chapter  VIII
26 Pages


The Indians were also under the oppressive system of repartimientos, which made the office of corregidor a district commissariat. In organizing this system it was thought that an intelligent European would be able to supply the Indians with those things which they might need, but which they would not be likely to have on hand when needed, on account of their lack of foresight; therefore, "it was ordered that the corregidors might introduce a quantity of such articles as were suited to each district and distribute them among the Indians at moderate prices, in order that, having implements for labor, they might shake off the apathy which is innate in their constitution, and make the exertion requisite for paying their tribute and supporting themselves." 2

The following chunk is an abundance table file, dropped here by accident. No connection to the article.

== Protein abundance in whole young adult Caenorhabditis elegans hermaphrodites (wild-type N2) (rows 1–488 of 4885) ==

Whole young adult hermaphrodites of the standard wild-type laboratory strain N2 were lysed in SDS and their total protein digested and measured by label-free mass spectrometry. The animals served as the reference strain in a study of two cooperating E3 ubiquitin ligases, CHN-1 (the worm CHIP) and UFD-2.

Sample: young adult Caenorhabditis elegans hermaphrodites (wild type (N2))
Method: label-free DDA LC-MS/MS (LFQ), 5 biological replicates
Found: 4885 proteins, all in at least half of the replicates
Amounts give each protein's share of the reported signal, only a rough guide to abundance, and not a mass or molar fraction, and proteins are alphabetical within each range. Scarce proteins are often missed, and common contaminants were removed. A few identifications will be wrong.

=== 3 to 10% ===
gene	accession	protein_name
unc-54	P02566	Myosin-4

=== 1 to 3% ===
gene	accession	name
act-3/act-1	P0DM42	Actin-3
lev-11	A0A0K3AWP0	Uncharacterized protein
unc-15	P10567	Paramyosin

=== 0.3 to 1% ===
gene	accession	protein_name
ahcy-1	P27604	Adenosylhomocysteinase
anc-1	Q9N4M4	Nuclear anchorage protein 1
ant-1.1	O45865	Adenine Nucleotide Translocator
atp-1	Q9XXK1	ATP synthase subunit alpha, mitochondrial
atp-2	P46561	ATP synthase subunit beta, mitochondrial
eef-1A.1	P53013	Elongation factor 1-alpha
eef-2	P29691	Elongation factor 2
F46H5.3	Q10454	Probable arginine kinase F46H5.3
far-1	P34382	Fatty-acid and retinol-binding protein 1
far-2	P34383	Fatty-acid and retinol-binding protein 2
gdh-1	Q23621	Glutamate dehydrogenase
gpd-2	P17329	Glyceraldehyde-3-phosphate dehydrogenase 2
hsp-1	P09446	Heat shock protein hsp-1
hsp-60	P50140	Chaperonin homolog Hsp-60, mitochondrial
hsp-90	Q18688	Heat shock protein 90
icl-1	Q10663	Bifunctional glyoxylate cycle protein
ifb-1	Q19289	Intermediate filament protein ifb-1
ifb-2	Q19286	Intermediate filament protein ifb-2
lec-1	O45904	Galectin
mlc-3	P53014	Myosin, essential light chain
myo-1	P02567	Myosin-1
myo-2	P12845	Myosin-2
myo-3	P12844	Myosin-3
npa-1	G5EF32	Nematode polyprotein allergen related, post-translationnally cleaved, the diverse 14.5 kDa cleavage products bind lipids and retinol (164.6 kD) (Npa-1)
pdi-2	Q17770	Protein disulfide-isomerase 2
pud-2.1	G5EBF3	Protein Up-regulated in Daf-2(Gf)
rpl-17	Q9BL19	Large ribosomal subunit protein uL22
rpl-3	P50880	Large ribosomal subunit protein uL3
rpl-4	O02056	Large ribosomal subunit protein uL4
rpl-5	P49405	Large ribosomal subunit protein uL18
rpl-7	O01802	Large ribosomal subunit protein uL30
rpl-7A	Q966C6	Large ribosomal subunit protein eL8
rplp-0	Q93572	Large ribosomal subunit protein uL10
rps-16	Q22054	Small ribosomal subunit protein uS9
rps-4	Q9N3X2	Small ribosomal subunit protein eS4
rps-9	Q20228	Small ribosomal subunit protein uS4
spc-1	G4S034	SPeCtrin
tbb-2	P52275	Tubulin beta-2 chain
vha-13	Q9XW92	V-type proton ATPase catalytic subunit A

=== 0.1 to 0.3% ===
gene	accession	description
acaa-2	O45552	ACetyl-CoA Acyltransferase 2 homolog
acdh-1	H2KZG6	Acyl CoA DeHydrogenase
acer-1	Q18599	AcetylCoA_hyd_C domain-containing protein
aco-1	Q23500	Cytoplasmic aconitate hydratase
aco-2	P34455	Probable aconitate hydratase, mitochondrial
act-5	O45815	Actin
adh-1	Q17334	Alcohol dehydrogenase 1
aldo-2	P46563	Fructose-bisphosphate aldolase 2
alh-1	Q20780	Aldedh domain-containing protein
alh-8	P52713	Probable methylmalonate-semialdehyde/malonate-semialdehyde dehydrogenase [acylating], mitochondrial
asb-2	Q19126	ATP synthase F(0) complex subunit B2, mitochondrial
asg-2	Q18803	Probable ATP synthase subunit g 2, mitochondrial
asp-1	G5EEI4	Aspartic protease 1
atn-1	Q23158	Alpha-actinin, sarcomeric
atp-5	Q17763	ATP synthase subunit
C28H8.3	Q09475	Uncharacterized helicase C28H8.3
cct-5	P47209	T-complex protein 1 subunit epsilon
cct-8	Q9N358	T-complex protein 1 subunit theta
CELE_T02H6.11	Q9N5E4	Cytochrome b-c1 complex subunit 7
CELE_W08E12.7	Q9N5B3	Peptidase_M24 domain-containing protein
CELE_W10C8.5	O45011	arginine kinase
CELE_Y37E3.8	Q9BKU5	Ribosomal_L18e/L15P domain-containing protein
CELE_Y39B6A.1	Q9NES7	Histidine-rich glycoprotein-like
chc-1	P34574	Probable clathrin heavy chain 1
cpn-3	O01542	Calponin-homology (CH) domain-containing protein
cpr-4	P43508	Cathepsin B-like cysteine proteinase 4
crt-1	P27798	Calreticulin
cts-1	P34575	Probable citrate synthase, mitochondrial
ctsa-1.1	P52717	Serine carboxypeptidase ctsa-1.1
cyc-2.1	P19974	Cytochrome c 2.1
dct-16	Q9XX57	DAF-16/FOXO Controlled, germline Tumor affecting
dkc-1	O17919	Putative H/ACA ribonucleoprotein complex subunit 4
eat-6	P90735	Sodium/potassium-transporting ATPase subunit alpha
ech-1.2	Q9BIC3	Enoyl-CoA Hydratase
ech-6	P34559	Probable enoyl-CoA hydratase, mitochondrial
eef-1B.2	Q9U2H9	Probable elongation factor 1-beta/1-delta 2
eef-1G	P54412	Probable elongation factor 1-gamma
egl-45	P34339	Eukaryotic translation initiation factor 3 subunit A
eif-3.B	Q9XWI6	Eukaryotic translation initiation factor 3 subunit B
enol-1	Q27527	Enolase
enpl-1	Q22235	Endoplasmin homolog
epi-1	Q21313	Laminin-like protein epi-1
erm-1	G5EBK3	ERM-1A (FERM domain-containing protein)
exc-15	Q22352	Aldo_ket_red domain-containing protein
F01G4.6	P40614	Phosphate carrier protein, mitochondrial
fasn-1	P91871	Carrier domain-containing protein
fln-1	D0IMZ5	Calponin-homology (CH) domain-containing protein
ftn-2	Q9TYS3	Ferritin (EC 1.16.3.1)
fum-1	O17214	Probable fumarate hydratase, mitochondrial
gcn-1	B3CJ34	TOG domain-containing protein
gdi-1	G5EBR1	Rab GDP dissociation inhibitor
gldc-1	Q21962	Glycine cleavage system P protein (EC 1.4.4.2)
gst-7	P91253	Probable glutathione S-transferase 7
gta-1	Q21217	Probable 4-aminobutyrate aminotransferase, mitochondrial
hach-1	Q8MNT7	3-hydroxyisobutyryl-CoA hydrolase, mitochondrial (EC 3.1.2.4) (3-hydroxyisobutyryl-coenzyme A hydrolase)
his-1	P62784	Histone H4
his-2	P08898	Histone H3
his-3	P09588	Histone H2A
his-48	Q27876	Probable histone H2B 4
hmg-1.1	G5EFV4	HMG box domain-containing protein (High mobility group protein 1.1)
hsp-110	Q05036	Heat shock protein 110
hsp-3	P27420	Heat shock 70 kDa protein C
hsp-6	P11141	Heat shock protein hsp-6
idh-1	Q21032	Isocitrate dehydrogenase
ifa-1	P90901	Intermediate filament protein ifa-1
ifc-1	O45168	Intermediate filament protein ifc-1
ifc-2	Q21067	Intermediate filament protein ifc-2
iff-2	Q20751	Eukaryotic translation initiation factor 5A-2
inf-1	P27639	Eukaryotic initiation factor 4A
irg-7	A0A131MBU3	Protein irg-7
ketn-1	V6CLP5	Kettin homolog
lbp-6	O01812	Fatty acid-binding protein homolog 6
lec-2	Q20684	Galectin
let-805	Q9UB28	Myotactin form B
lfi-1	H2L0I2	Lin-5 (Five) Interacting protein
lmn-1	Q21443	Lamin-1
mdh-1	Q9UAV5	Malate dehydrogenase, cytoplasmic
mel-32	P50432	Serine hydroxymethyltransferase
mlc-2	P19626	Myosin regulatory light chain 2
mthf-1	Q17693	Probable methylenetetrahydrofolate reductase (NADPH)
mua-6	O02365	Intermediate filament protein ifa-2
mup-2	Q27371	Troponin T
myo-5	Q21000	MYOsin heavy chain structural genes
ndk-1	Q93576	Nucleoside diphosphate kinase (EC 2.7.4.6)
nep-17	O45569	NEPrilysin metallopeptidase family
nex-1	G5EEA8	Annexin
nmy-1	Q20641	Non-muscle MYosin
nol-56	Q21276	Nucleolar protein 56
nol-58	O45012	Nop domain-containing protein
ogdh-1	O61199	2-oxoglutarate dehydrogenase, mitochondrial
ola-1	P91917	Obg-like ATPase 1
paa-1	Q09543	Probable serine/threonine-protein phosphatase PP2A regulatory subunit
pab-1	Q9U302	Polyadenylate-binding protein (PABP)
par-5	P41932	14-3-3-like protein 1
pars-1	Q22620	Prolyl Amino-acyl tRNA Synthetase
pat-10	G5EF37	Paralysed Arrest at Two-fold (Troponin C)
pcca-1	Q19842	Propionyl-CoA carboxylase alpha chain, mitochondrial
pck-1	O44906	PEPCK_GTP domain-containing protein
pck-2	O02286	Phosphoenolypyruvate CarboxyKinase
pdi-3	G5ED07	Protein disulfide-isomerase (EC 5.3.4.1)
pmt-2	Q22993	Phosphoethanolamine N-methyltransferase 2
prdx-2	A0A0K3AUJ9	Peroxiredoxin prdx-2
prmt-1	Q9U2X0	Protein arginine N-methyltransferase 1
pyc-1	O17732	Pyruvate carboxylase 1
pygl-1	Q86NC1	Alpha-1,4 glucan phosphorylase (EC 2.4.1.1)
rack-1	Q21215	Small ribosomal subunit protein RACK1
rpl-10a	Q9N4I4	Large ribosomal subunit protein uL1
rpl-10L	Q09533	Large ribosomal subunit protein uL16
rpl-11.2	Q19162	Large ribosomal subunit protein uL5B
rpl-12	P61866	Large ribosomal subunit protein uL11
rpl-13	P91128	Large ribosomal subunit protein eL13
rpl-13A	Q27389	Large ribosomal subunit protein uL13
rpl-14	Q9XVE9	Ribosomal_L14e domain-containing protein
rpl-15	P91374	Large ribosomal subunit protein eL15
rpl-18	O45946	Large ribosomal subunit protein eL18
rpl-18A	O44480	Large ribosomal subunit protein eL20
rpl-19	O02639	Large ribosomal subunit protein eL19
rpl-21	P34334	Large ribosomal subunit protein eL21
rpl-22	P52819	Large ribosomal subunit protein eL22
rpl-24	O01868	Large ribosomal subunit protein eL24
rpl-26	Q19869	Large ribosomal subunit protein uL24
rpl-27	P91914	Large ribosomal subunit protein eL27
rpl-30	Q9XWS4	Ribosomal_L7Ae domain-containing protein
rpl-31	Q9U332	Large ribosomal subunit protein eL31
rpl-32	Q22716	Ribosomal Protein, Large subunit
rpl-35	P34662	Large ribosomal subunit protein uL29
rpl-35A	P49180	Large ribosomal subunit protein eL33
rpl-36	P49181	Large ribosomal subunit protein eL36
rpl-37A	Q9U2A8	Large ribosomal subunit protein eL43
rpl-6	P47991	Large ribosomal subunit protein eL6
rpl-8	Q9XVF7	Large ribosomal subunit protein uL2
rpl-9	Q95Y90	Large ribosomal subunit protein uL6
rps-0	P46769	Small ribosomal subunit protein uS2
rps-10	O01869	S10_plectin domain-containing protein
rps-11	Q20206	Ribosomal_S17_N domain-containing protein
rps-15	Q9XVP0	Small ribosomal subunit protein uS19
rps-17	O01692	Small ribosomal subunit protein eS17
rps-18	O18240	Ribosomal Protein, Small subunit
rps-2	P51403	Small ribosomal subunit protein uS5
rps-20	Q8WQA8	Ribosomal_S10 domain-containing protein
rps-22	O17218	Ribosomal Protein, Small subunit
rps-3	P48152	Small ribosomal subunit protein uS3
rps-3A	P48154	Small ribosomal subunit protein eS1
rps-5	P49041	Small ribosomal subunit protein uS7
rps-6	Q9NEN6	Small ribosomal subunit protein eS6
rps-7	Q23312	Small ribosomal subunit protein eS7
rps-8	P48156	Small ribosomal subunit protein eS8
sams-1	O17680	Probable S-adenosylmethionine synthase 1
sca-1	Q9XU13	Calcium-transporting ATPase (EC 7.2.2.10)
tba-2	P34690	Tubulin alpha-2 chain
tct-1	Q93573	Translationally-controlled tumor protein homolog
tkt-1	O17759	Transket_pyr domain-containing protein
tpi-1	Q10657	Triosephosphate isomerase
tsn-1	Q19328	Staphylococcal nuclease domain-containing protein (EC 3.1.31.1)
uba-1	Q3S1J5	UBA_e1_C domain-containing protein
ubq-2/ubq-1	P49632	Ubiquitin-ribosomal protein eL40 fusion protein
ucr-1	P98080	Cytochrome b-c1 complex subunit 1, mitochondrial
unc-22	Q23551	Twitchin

"The articles of distribution are chiefly mules, foreign and domestic goods, and produce. The corregidors who are attached to the viceroyalty of Lima must necessarily go to that city to take out a license, and to receive their despatch from the viceroy, in order to be inducted into office; and as Lima is the principal depot of the trade of Peru, it is in that city that an assortment of articles for distribution is to be made, and for this purpose they take the goods required from the shop of some merchant or trader on credit, at an exorbitant price; for, as the traders are aware of the enormous profits the corregidors make in the sale, they raise the prices of the goods, in order to have a share in the speculation. The corregidors have no money before they come into office, and, being unable to purchase for cash, they are obliged to submit to any terms which the creditor may prescribe, since they are under great obligations, on account of the money which the merchant is to lend them for the purchase of the mules required for transportation.